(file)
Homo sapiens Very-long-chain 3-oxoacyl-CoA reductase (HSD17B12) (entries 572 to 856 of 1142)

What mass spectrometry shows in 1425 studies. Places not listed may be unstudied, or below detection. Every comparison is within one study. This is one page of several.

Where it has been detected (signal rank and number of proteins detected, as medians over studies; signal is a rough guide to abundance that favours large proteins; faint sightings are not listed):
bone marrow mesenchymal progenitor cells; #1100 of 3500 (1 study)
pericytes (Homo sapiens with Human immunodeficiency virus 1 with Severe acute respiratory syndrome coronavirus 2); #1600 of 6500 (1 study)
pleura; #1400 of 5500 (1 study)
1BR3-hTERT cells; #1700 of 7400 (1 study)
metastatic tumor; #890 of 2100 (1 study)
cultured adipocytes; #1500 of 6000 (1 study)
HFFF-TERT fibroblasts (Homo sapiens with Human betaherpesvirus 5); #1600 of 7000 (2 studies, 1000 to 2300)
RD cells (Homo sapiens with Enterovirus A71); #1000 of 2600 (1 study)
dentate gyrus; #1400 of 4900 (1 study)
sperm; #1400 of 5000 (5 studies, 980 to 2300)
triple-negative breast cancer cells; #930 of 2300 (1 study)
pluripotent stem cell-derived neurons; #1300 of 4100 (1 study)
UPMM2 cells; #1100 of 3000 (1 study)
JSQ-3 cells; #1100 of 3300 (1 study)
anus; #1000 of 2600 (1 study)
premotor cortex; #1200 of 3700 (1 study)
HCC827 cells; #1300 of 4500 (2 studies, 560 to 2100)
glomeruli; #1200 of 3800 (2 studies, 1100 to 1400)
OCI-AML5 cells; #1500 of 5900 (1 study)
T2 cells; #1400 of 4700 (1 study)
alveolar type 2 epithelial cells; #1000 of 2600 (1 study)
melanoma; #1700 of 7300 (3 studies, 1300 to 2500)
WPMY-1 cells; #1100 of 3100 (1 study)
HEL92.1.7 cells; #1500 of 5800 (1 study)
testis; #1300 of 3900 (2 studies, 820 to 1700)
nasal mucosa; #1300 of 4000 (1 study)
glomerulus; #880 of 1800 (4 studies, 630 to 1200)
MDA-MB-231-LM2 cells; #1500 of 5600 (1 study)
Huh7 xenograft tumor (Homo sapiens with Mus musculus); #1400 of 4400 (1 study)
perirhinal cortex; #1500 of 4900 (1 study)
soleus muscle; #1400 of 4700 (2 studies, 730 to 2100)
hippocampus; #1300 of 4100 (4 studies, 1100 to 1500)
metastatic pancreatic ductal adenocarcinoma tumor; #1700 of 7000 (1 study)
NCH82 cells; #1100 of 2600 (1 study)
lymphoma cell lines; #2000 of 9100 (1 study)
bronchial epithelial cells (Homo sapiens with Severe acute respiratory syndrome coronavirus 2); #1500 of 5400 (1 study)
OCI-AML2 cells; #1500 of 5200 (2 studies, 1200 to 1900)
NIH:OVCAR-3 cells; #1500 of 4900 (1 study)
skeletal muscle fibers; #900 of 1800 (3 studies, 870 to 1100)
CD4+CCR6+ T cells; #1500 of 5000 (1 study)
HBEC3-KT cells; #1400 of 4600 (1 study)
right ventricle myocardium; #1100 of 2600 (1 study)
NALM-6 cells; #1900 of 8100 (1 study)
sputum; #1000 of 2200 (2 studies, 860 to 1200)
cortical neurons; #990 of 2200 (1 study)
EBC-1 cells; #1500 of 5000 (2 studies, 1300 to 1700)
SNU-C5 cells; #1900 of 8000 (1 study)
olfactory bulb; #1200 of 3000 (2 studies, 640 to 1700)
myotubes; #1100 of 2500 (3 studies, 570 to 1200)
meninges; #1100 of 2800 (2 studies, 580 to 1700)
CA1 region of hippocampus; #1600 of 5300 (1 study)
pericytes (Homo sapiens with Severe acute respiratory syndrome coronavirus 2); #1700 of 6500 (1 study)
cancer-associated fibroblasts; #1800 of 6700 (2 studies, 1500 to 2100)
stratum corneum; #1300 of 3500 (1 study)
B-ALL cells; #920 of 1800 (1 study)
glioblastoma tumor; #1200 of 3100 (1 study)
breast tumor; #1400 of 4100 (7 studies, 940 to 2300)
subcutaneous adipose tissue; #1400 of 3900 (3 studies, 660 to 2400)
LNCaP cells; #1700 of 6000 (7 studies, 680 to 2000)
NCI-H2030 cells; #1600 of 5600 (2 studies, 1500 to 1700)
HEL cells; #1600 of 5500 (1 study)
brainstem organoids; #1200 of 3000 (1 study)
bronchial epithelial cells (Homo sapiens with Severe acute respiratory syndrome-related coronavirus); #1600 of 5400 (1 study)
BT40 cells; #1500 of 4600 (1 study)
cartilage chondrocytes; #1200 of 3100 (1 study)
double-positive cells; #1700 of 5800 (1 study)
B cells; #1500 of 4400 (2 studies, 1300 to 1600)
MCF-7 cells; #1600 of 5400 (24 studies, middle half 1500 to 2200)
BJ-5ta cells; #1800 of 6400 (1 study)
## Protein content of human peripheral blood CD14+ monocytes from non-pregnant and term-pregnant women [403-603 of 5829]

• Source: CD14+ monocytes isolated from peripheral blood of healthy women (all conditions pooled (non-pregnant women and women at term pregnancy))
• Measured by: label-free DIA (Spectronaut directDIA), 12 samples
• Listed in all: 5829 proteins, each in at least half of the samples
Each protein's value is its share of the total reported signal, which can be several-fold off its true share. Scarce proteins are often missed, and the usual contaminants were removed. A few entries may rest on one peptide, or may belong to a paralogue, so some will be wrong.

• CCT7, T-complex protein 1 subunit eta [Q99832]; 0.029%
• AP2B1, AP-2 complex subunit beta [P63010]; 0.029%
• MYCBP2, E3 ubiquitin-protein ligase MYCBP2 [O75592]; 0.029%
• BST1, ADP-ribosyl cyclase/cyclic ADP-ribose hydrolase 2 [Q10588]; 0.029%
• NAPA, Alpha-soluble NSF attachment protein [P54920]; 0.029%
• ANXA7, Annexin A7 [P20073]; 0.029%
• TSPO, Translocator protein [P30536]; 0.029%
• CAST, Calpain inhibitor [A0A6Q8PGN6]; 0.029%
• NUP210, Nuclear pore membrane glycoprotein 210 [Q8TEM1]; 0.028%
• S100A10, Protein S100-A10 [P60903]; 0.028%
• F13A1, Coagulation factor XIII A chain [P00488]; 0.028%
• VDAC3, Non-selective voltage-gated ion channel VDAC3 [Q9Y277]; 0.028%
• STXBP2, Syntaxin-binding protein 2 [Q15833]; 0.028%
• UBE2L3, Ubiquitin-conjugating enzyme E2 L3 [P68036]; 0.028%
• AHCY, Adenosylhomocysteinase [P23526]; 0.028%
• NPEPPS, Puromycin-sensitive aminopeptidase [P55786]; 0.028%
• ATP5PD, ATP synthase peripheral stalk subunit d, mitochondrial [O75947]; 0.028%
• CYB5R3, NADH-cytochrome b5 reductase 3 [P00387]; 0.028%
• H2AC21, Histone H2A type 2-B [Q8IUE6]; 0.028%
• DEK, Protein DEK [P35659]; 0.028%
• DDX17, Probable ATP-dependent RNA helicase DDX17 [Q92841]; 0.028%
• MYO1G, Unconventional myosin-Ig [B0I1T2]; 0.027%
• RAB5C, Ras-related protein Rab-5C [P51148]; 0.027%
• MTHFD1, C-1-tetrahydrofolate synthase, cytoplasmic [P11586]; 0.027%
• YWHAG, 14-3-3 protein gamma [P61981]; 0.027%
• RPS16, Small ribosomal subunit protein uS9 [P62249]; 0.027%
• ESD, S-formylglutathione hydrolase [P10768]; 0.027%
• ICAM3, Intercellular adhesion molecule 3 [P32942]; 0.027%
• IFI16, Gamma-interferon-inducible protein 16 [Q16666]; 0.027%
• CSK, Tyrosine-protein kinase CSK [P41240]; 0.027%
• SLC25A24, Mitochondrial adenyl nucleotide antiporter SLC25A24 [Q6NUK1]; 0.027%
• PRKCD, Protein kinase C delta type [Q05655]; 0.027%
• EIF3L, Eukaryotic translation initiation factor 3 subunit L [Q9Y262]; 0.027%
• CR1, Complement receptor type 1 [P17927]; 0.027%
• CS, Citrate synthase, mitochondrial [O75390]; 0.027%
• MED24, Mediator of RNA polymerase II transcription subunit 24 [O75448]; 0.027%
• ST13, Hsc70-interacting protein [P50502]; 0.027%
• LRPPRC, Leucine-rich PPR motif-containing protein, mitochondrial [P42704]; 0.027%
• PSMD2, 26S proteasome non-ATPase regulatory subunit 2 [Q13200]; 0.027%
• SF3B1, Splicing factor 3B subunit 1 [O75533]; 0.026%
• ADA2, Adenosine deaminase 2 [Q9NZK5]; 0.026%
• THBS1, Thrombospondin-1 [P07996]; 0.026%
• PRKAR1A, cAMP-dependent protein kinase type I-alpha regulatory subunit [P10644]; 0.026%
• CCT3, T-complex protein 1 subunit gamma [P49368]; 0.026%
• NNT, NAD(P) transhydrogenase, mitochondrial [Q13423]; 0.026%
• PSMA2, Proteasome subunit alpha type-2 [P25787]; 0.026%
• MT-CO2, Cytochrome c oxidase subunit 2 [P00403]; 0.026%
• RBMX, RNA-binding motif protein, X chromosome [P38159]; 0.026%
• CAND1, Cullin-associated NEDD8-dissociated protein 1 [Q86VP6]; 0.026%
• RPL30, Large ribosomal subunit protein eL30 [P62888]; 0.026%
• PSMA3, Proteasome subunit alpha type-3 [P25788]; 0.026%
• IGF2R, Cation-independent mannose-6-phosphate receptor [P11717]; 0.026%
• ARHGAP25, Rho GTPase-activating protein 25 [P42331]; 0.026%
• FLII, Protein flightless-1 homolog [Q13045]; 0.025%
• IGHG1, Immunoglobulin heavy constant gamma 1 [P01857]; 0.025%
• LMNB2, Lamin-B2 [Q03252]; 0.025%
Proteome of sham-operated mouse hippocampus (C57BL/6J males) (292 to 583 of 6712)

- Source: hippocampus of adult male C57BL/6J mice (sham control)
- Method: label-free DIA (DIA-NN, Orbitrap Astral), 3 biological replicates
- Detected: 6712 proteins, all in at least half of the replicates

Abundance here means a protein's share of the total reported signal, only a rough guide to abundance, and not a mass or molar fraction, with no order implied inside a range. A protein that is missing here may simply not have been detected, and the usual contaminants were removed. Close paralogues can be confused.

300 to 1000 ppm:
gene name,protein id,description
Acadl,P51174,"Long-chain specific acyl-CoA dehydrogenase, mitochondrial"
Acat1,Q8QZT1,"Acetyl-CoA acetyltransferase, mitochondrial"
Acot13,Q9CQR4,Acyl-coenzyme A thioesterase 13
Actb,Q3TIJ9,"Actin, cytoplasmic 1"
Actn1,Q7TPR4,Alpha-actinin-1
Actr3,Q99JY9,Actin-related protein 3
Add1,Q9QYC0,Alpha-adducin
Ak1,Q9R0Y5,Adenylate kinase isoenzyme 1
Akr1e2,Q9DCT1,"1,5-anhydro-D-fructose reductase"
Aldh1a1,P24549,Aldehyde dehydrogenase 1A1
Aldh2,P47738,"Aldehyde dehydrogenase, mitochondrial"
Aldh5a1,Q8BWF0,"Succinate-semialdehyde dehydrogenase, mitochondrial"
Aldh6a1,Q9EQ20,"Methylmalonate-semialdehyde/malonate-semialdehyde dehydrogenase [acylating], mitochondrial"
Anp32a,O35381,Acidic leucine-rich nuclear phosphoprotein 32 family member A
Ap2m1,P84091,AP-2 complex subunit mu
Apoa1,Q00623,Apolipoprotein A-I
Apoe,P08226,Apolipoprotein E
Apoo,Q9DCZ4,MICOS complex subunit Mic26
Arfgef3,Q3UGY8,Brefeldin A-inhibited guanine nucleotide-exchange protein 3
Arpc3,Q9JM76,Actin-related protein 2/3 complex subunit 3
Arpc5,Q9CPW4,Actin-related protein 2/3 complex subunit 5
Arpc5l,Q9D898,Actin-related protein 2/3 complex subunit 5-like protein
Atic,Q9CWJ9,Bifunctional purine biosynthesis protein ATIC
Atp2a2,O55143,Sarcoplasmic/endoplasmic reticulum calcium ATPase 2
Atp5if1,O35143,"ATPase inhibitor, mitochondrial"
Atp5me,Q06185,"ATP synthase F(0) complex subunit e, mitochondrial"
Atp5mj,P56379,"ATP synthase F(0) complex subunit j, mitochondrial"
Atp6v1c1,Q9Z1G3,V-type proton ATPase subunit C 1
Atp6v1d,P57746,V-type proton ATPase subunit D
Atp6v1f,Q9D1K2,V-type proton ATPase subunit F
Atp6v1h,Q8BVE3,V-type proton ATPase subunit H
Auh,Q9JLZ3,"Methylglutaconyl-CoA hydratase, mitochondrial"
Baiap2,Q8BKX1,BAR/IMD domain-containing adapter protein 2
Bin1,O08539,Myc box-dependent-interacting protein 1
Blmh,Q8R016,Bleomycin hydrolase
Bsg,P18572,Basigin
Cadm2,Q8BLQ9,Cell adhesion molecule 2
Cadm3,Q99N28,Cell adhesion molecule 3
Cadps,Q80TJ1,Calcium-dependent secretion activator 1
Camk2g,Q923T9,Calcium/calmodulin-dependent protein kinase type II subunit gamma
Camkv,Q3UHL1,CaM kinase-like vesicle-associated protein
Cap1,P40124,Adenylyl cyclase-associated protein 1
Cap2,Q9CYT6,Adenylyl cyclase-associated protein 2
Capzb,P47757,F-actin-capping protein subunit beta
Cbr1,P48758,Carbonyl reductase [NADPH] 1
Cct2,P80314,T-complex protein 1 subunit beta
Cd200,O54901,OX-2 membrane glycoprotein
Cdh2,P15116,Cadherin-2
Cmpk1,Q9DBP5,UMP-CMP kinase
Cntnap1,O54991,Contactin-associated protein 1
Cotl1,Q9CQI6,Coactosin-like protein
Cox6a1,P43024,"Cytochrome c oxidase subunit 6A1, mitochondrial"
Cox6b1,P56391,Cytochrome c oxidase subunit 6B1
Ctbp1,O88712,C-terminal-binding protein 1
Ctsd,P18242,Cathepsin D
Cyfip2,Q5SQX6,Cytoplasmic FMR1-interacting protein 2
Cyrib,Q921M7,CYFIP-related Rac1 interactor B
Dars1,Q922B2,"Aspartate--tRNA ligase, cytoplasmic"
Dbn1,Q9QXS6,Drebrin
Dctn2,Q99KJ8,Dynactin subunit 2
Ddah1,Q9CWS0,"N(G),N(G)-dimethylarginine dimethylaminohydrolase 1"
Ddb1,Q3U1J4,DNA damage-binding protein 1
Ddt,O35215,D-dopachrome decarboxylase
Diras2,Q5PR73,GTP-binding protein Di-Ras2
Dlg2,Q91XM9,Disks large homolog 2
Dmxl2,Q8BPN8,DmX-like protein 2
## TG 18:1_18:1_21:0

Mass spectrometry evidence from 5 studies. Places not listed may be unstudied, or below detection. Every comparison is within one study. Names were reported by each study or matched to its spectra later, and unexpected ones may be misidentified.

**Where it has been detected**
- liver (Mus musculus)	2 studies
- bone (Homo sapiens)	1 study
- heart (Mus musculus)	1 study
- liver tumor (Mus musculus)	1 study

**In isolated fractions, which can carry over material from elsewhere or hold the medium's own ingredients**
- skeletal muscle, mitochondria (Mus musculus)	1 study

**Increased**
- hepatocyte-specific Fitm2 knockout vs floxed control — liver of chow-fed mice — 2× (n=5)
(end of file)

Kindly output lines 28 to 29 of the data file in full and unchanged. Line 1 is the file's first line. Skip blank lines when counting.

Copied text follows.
testis; #1300 of 3900 (2 studies, 820 to 1700)
nasal mucosa; #1300 of 4000 (1 study)